The Red Shoes (album)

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The Red Shoes
Studio album by
Released1 November 1993 (1993-11-01)[1]
RecordedJune 1990–June 1993
StudioAbbey Road (London)
ProducerKate Bush
Kate Bush chronology
This Woman's Work: Anthology 1978–1990
The Red Shoes
Live at Hammersmith Odeon
Kate Bush studio album chronology
The Sensual World
The Red Shoes
Singles from The Red Shoes
  1. "Rubberband Girl"
    Released: 6 September 1993
  2. "Eat the Music"
    Released: 7 September 1993 (US)
  3. "Moments of Pleasure"
    Released: 15 November 1993
  4. "The Red Shoes"
    Released: 5 April 1994
  5. "And So Is Love"
    Released: 7 November 1994

The Red Shoes is the seventh studio album by English musician Kate Bush. Released on 1 November 1993,[2] it was accompanied by Bush's short film, The Line, the Cross and the Curve, and was her last album before a 12-year hiatus. The album peaked at number two on the UK Albums Chart and has been certified platinum by the British Phonographic Industry (BPI), denoting shipments in excess of 300,000 copies.[3] In the United States, the album reached number 28 on the Billboard 200, her highest-peaking album on the chart at the time.


The Red Shoes was inspired by the 1948 film of the same name by Michael Powell and Emeric Pressburger, which itself was inspired by the fairy tale of the same name by Hans Christian Andersen. It concerns a dancer, possessed by her art, who cannot take off the eponymous shoes and find peace.

Bush had suggested she would tour in support of The Red Shoes and deliberately aimed for a "live band" feel, with less of the studio trickery that had typified her last three albums (which would be difficult to recreate on stage). However, the tour never materialised.

This was a troubled time for Bush, who had suffered a series of bereavements including the loss of her favoured guitarist, Alan Murphy, as well as her mother, Hannah, who died the year before the album's release. Bush's long-term relationship with bassist Del Palmer had also ended, although the pair continued to work together. "I've been very affected by these last two years", she remarked in late 1991. "They've been incredibly intense years for me. Maybe not on a work level, but a lot has happened to me. I feel I've learnt a lot – and, yes, I think [my next album] is going to be quite different... I hope the people that are waiting for it feel it's worth the wait."[4]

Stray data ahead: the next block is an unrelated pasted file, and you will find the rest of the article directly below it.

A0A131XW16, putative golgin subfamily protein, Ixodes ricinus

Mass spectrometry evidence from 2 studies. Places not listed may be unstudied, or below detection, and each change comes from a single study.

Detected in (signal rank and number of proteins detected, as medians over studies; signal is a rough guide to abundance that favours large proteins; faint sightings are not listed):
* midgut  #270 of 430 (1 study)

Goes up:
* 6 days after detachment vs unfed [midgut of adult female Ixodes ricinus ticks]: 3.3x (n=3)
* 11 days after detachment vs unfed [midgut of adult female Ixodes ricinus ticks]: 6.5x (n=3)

Many of the people she lost are honoured on the ballad "Moments of Pleasure", as well as director Michael Powell, with whom she had discussed working shortly before his death in 1990. Composer and conductor Michael Kamen contributed a score for the song.

Most notably, The Red Shoes featured many more high-profile cameo appearances than her previous efforts. The track "Why Should I Love You?" featured instrumental and vocal contributions from Prince as well as guest vocals from comedian Lenny Henry. "And So Is Love" features guitar work by Eric Clapton, and Gary Brooker (from the band Procol Harum), and Jeff Beck also collaborated. Trio Bulgarka (who had contributed to The Sensual World) appeared on three songs: "You're the One", "The Song of Solomon", and "Why Should I Love You?".

A short film, The Line, the Cross and the Curve, written and directed by Bush, and starring herself and English actress Miranda Richardson, was released the same year. It featured six songs from the album: "Rubberband Girl", "And So Is Love", "The Red Shoes", "Moments of Pleasure", "Eat the Music" and "Lily". The first five were used as promo videos for the singles, though Bush recorded a separate video for the American release of "Rubberband Girl" (though this video is intercut with clips from The Line, the Cross and the Curve). The film was nominated for the Long Form Music Video at the 1996 Grammy Awards.

In 1995, Bush received a Brit Award nomination for Best British Female Artist.[5]

The album was recorded digitally, and Bush has since expressed regrets about the results of this, which is why she revisited seven of the songs using analogue tape for her 2011 album Director's Cut, as well as releasing a remastered version of The Red Shoes in 2011, based on the master from an analogue backup tape.[6]

Bush performed "Lily" and "Top of the City" live for the first time in 2014 as part of the Before the Dawn concert residency.

Critical reception[edit]

Professional ratings
Review scores
Chicago Tribune[8]
Entertainment WeeklyB+[9]
Los Angeles Times[10]
Music Week[12]
Rolling Stone[16]

Chris Roberts, writing for Melody Maker, praised The Red Shoes as "an utter masterpiece" and felt that, apart from the "misguided" "Eat the Music", Bush is "on form like the Bible is well-known" with an album of "heartbreakingly beautiful ballads" and the rest "sunrise and Santa Claus, miles of muses".[18] Terry Staunton of NME considered the "truly exceptional" album to be Bush's "most personal to date, yet also her most accessible". He noted that it is "a more mixed bag" than the "semi-thematic collections" of her previous two albums, but added that the majority of the songs are "link[ed] by a sense of loss, in particular the loss of love and loved ones", despite being "often light-hearted musically".[13]